The 3-cone drill and short shuttle are often cited as two of the more important drills of the annual NFL Combine for players of every position. These drills test change-of-direction skills, balance and acceleration.
|March 1||40-yard dash|
|March 2||Vertical leap|
|March 3||Broad jump|
|March 5||Short shuttle|
|March 6||Long shuttle|
|March 7||Positional drills|
The long shuttle tests the same traits but because of the length of it (60 yards), only the most athletic positional groups are asked to run it. Many of the running backs, receivers and defensive backs choose not to run the event at all.
Because the 2014 class offers some remarkable athletes, there were some impressive times posted, including Oregon State's Brandin Cooks' 10.72 second mark - the fastest recorded at the NFL Combine since 2006. Cooks wasn't alone with his speed, BYU safety Daniel Sorensen (10.80) and Louisville wide receiver Damian Copeland (10.84) rank No. 4 and 5, respectively, among the hundreds of players who have been timed in this event over the past nine years.
This focus on the long shuttle drill is one of a nine-part series from NFLDraftScout.com taking a closer look at each combine event, shifting the spotlight to some athletes who might otherwise have slipped through the cracks of coverage from the week in Indianapolis.
The Event: As the name implies, the "long" shuttle is essentially an extended version of the short shuttle. The short shuttle covers a distance of 20 yards. The athlete is asked to run five yards, touch the line and turn back to touch the line at their initial starting point. This same process is repeated at 10 yards and then 15. The (5+10+15)X2 results in the 60 yards.
The Results: The results can be sorted by name, position, size, school or event here.
The Winners: The extraordinary fast times for Cooks and Copeland certainly boost their cause but scouts were expecting them to run well. Sorensen's shocking success in the shuttle drills is likely to result in the biggest jump in his draft stock of the trio. Sorensen quickly emerged as a starter for the Cougars but was viewed as a steady defender than an explosive superstar. He averaged 63.5 tackles, 3 tackles for loss and two interceptions over his three seasons as a starter, earning All-First All-Independent honors the final two years in Provo.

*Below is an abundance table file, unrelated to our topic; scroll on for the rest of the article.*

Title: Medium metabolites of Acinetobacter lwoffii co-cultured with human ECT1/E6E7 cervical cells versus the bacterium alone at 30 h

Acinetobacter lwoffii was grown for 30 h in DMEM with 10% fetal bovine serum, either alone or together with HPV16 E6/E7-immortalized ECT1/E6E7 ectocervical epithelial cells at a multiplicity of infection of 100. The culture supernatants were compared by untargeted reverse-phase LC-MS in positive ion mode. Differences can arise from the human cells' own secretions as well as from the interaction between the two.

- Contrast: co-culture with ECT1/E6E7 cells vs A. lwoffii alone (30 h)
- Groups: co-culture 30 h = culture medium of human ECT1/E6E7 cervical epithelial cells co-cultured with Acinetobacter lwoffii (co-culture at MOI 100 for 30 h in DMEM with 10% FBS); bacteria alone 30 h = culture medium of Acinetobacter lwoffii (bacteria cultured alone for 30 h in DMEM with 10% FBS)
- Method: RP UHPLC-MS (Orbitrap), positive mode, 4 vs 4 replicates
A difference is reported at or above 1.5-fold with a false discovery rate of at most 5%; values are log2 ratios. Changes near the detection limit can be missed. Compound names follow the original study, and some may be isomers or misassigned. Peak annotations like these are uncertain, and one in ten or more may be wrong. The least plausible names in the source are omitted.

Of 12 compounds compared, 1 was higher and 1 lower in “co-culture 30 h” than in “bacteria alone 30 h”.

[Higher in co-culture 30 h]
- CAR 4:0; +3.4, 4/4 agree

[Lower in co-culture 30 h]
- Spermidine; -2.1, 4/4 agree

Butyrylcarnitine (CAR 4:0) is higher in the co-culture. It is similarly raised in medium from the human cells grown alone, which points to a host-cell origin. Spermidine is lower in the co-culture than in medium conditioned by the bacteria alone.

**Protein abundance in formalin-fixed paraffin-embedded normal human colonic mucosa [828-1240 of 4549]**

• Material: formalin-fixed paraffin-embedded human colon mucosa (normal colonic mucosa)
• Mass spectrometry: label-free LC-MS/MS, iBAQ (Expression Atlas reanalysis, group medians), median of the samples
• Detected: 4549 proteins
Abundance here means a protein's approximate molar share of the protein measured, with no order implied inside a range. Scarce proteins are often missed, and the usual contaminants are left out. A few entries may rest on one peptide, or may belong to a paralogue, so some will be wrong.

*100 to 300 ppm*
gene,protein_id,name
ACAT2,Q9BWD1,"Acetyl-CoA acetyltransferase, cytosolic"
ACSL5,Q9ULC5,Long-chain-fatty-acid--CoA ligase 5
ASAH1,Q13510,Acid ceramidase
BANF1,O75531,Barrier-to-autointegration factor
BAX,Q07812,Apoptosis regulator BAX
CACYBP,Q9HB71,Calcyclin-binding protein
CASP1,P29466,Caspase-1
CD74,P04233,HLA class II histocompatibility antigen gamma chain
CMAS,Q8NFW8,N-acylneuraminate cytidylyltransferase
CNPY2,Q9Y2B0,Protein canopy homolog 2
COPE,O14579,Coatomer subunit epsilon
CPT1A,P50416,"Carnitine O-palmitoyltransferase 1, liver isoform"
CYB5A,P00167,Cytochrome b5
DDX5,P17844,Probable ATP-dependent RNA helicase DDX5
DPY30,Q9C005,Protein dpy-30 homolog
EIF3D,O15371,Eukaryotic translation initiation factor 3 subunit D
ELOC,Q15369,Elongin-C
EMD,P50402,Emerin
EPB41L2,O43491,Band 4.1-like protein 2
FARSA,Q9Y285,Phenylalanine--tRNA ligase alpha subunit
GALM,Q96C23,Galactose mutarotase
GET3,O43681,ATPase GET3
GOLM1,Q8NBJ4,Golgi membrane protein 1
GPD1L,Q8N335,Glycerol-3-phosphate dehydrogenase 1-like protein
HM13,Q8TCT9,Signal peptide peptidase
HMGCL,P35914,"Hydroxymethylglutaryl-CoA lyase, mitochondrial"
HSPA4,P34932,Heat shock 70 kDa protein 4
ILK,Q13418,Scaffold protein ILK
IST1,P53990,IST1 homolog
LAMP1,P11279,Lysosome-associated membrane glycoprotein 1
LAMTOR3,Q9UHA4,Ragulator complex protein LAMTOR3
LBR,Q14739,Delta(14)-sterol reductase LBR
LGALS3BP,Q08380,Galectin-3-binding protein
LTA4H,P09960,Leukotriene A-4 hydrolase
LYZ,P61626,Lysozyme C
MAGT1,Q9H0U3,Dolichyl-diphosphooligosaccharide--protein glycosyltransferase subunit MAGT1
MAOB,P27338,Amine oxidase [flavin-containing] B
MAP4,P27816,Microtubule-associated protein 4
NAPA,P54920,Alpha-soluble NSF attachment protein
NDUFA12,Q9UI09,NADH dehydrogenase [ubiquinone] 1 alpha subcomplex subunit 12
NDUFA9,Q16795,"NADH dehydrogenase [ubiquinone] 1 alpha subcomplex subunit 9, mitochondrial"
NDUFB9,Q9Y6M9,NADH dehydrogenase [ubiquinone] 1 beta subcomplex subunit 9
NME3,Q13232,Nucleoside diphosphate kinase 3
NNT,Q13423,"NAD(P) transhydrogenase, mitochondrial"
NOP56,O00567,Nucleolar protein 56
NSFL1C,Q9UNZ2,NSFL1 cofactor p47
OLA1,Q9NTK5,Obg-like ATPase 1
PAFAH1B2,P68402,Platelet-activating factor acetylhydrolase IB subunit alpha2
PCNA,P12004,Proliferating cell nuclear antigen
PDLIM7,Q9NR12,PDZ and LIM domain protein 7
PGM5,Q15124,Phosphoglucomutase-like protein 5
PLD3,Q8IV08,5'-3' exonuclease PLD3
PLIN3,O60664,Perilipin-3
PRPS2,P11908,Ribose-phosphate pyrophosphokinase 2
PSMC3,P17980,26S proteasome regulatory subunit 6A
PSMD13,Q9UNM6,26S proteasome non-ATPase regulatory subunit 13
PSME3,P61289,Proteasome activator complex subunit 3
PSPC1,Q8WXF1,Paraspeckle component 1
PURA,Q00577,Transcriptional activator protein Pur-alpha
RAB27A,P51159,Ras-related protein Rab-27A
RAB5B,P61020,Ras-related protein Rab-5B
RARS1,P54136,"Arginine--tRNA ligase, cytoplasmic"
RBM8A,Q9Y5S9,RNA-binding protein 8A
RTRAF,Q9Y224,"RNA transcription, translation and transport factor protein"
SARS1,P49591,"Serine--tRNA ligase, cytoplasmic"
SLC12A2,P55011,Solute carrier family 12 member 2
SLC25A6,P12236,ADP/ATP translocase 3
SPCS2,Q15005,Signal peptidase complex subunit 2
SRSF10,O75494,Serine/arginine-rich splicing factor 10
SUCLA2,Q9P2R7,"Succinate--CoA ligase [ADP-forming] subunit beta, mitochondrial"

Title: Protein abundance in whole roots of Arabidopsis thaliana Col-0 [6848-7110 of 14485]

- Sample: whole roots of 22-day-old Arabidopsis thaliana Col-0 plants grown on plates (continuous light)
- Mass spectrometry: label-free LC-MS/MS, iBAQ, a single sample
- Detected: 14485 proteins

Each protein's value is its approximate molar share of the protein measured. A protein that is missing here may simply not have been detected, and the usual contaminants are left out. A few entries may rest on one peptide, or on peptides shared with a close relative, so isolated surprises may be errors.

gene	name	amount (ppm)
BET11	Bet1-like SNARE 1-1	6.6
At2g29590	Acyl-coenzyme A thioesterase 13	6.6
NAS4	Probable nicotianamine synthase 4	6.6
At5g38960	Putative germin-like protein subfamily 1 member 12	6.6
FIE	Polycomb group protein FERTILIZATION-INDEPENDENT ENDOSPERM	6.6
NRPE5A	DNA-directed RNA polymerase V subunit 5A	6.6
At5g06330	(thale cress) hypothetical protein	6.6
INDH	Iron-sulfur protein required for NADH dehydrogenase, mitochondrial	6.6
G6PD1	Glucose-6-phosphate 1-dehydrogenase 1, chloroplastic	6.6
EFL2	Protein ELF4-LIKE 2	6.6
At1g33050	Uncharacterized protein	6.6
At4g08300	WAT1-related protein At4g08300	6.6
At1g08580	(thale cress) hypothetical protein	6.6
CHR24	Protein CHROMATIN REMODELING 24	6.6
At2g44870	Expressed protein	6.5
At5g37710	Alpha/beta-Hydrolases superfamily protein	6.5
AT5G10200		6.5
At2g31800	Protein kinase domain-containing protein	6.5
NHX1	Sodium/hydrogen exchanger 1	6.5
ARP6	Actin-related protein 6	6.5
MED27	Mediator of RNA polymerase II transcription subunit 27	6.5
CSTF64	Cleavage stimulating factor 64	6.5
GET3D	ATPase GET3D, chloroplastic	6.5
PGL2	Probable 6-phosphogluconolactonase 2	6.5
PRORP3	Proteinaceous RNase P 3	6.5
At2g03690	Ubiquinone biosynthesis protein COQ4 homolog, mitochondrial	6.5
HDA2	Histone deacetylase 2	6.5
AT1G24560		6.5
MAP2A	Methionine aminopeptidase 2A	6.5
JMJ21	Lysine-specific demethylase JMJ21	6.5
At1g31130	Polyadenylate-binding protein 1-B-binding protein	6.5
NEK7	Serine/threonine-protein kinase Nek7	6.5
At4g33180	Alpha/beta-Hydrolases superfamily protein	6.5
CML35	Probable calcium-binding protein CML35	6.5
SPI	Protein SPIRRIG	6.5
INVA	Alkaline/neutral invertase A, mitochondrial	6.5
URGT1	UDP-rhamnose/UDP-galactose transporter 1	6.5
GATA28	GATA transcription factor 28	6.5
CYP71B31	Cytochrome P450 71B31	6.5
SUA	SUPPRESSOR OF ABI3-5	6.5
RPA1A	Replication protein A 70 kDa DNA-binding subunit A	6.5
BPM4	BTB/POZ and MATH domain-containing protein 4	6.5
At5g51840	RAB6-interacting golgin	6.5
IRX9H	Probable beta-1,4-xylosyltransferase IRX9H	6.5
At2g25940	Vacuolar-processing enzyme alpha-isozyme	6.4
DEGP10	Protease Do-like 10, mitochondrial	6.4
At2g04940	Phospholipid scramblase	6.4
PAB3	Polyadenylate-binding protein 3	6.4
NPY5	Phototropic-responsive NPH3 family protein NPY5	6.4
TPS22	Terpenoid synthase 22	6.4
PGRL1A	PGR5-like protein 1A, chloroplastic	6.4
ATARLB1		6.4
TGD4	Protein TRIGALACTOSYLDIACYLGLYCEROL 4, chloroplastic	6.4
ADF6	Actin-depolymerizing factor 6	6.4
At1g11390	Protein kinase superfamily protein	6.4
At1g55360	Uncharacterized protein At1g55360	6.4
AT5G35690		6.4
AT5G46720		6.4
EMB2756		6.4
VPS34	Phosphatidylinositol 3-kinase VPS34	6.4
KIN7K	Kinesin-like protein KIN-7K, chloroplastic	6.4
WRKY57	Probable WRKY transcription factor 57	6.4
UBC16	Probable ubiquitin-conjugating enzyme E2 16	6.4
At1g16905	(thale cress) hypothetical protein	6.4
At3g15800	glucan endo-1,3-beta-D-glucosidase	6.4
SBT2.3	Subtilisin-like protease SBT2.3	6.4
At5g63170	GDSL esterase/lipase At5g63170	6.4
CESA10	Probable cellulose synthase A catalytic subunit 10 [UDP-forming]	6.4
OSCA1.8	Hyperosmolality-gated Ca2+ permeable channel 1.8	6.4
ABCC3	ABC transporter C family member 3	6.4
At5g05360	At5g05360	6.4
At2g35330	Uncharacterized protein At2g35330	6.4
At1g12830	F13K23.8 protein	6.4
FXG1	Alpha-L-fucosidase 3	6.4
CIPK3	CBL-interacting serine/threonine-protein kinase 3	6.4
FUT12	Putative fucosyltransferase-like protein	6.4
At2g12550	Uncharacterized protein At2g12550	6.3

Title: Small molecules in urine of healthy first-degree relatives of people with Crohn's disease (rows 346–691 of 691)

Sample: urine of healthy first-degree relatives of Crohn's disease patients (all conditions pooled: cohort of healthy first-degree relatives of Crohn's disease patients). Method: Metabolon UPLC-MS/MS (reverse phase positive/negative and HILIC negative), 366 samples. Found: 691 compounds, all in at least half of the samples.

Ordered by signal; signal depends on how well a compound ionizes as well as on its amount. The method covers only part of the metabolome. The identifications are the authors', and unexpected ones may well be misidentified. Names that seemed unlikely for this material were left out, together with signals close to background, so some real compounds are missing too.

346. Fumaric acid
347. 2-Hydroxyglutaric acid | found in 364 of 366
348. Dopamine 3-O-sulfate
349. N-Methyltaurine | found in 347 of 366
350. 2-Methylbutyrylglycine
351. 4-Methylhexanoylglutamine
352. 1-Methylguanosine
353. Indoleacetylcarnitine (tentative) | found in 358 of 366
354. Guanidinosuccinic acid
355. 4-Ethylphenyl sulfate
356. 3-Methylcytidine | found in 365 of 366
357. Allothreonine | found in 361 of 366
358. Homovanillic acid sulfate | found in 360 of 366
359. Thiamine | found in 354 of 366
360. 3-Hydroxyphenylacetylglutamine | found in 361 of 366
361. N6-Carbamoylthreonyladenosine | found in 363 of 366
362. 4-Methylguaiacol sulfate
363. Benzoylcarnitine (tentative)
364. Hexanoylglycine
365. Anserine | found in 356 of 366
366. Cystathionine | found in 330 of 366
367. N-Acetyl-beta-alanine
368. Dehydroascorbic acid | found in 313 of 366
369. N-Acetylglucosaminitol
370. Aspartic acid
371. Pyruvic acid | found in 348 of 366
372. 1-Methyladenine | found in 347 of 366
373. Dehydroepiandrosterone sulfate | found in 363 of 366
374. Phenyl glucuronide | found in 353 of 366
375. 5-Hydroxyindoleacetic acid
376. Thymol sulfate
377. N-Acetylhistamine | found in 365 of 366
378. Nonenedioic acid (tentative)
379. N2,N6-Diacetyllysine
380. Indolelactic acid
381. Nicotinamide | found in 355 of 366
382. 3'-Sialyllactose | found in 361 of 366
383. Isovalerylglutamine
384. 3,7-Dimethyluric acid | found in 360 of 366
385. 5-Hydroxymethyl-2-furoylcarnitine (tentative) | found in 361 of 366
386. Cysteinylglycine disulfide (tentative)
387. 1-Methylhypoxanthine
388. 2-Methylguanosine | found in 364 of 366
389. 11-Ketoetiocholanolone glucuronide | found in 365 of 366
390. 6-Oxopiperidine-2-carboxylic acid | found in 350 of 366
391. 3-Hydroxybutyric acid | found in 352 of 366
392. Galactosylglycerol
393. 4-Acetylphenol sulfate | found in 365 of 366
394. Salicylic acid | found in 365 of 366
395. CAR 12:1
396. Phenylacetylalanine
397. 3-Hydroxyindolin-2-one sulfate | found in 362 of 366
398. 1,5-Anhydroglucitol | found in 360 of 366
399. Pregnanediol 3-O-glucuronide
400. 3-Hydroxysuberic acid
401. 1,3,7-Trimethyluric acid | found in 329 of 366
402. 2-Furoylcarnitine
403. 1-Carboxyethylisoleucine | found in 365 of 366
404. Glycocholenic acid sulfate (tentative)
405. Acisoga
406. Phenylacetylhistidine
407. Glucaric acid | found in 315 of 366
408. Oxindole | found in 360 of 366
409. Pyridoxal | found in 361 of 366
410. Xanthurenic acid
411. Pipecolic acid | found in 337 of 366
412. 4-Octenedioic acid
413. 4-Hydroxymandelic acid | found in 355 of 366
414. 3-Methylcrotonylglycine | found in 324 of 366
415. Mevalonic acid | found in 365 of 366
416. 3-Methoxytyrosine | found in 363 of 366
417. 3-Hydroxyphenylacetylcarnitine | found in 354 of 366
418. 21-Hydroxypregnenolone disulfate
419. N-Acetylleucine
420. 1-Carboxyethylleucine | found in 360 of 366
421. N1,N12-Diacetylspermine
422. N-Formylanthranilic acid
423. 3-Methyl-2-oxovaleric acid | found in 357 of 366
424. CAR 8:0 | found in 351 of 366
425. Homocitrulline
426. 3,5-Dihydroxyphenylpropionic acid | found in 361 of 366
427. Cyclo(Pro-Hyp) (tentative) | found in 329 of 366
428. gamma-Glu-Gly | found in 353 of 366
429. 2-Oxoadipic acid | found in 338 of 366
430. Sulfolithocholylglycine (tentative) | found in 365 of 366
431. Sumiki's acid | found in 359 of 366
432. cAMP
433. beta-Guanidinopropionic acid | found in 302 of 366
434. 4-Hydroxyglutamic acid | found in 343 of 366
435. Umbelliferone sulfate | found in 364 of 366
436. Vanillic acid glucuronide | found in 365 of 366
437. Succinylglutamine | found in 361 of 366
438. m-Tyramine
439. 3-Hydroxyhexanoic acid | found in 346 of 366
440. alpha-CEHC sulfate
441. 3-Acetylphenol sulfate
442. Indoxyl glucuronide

Sorensen currently ranks as NFLDraftScout.com's No. 13 strong safety, though given his test results and leadership skills, it is possible that some teams rate the team captain significantly higher.
Sorensen's eye-popping time is sure to earn him plenty of attention. So too will Stanford running back Tyler Gaffney's 11.36 second time - fastest among all backs tested in Indianapolis this year - and .05 seconds faster than Giovani Bernard ran in this event prior to the Cincinnati Bengals making him the first running back selected a year ago.
Like Sorensen, Gaffney was often characterized as a good but not great athlete despite his rushing for 1,709 yards and 21 touchdowns for the Cardinal in 2013 - his first year back on the gridiron after pursuing a professional baseball career. In 2012 Gaffney hit .297 with the State College Spikes, a single-A affiliate of the Pittsburgh Pirates.
His 11.36-second time ranks ninth among all running backs tested at the Combine since 2006. Perhaps best of all for Gaffney, of the 10 runners who posted faster times than him since 2006, eight were drafted. The other two - Fresno State's Wendell Mathis (11.27) and Wayne State's Joique Bell (11.33) were each signed as free agents shortly after the draft and made an active NFL roster.
The Losers: Considering that only a third of the running backs, receivers and defensive backs actually ran this event this year, it is tough to characterize anyone who participated as a loser. Of the 43 athletes tested from these positions, only three recorded times of 12.0 seconds or higher - Florida State wideout Kelvin Benjamin (12.08) and running back James Wilder (12.03) and Baylor safety Ahmad Dixon (12.01).
All three struggled in the other change-of-direction tests administered at the Combine. Each is talented but the NFL teams which select them need to have a plan in place to keep these athletes operating in straight lines to maximize their explosiveness.
The Surprises: The biggest surprise might be the lack of participation of athletes in this drill - and the NFL's apparent lack of concern about this fact. Only four of the 22 tight ends invited to the Combine this year ran the event. Considering that he's often characterized as one of the more athletic tight ends in the country, it may be surprising to some that Texas Tech's Jace Amaro was the slowest of the four, recording a 12.26 second time. Wisconsin's Jacob Pederson and Notre Dame's Troy Niklas tied with a time of 12.19 seconds and Bayor's Jordan Navjar led the group with a time of 12.02 seconds - just a hundredth of a second behind his former teammate, Dixon.